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The Great Lakes car ferry S. S. City of Milwaukee is a steel-hulled vessel with a steel superstructure. A dominant feature is the large four-track enclosed car deck which will hold 22 modern-size freight cars. The City of Milwaukee was built in 1931 by the Manitowoc Shipbuilding Company at Manitowoc, Wisconsin for the Grand Trunk Western Railway. She is a steam, twin screw propelled train ferry.
Some have viewed the Great Lakes as a natural barrier to transportation. Still others have viewed this inland sea as a transportation network to be utilized. Whether barrier or network, it was still essential for the economic development of the upper Midwest that railroad cargoes cross these waters. At first railroad cargoes were reloaded onto package freighters for forwarding to lake ports, there to be once again loaded aboard freight cars. Barges carried loaded train cars across the calm rivers that were part of the Lake system. On November 24, 1892, a bold experiment began at South Frankfort, Michigan, to transport loaded freight cars across the open water of these Great Lakes. The effort required a specialized craft, able to load 24 train cars and to provide service on the often stormy and ice-packed lakes. The experiment, an immediate success, began a unique American maritime enterprise: the Great Lakes (train) car ferry fleet. Eventually, 39 vessels were built for this service, which operated for nearly one hundred years. The Great Lakes car ferry fleet became the largest open lake train ferry system in the world. At its peak, it used 14 individual vessels to transport 14 full freight trains a day across Lake Michigan alone. As many as 26 port cities around the Great Lakes were part of this rail link. The greatest annual mileage of any ship in the world is bestowed to a Great Lakes car ferry.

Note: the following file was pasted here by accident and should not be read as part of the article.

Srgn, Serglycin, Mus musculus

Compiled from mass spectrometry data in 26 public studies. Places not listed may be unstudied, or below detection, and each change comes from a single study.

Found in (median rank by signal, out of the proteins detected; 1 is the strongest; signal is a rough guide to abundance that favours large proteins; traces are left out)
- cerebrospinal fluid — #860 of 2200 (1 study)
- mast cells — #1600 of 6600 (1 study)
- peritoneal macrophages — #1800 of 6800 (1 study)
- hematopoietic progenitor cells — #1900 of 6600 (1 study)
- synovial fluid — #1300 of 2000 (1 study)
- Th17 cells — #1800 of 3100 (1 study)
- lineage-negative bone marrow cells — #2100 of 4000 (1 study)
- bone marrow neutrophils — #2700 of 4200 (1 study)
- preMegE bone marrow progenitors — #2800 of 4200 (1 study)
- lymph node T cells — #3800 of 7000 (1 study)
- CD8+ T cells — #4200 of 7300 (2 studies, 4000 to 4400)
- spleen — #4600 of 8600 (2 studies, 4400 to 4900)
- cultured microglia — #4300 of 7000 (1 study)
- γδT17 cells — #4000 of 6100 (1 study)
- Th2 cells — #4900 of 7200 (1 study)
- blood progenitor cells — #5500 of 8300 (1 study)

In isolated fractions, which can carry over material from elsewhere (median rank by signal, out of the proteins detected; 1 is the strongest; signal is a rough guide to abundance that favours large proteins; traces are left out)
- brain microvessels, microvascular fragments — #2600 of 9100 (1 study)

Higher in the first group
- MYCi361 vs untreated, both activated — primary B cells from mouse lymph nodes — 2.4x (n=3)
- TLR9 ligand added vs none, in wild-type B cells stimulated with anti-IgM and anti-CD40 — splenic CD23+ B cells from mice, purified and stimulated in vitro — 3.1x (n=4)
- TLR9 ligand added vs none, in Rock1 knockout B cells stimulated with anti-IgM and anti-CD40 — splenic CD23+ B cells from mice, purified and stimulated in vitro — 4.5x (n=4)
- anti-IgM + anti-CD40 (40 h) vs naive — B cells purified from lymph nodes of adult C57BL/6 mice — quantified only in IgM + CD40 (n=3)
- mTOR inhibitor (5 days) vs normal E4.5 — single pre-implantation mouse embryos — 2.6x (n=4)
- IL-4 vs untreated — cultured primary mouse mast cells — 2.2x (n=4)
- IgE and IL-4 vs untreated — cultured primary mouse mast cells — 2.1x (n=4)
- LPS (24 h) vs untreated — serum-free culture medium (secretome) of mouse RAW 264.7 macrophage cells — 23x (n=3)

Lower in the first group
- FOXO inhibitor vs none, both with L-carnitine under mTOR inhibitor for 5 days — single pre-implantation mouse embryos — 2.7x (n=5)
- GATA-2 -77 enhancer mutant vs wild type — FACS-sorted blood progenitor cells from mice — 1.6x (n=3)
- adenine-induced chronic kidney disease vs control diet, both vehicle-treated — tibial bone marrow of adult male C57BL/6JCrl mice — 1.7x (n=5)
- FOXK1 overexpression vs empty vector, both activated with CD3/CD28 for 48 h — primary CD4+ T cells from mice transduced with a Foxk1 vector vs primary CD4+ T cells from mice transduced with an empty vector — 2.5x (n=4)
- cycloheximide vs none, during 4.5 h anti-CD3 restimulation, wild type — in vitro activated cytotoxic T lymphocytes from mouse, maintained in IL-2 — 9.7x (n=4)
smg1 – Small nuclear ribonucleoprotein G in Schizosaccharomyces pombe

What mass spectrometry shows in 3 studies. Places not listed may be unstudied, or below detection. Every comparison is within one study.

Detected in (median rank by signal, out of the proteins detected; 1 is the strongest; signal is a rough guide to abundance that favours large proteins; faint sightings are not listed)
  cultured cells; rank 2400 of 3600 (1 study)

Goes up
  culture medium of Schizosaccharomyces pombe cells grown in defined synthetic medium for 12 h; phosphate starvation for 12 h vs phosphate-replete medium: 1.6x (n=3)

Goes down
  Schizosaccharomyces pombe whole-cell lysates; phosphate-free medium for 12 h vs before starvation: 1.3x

City of Milwaukee is the sole surviving example of a pre-1940, "classic" period Great Lakes car ferry. City of Milwaukee is in excellent and nearly original condition with only minor changes attained over a fifty year career. She embodies the distinctive characteristic of these specialized craft and possesses all the historic features associated with these vessels. City of Milwaukee was involved in cross-lake train car ferry service all of her working life (1931-1982). She is closely associated with events that have made a significant contribution to the maritime history of the Great Lakes region. City of Milwaukee and her five sister ships were considered to be the aesthetic peak of car ferry design. Built during the early days of the Depression, and because of declining cargo, she soon became the Grand Trunk Railway's "spare boat." As such, she was frequently leased to other railroads, and thus City of Milwaukee has a historic connection to each of the car ferry fleets which operated on Lake Michigan. Over the years she was frequently leased to the Ann Arbor Railroad, and she officially became part of the Ann Arbor fleet during the final years of her working life. Because of her excellent, unaltered condition, she possesses a high degree of integrity in each aspect of design, location, setting, material, workmanship, and especially feeling.
The S. S. City of Milwaukee is open to the public as a floating museum of car ferry history, located in Manistee, Michigan.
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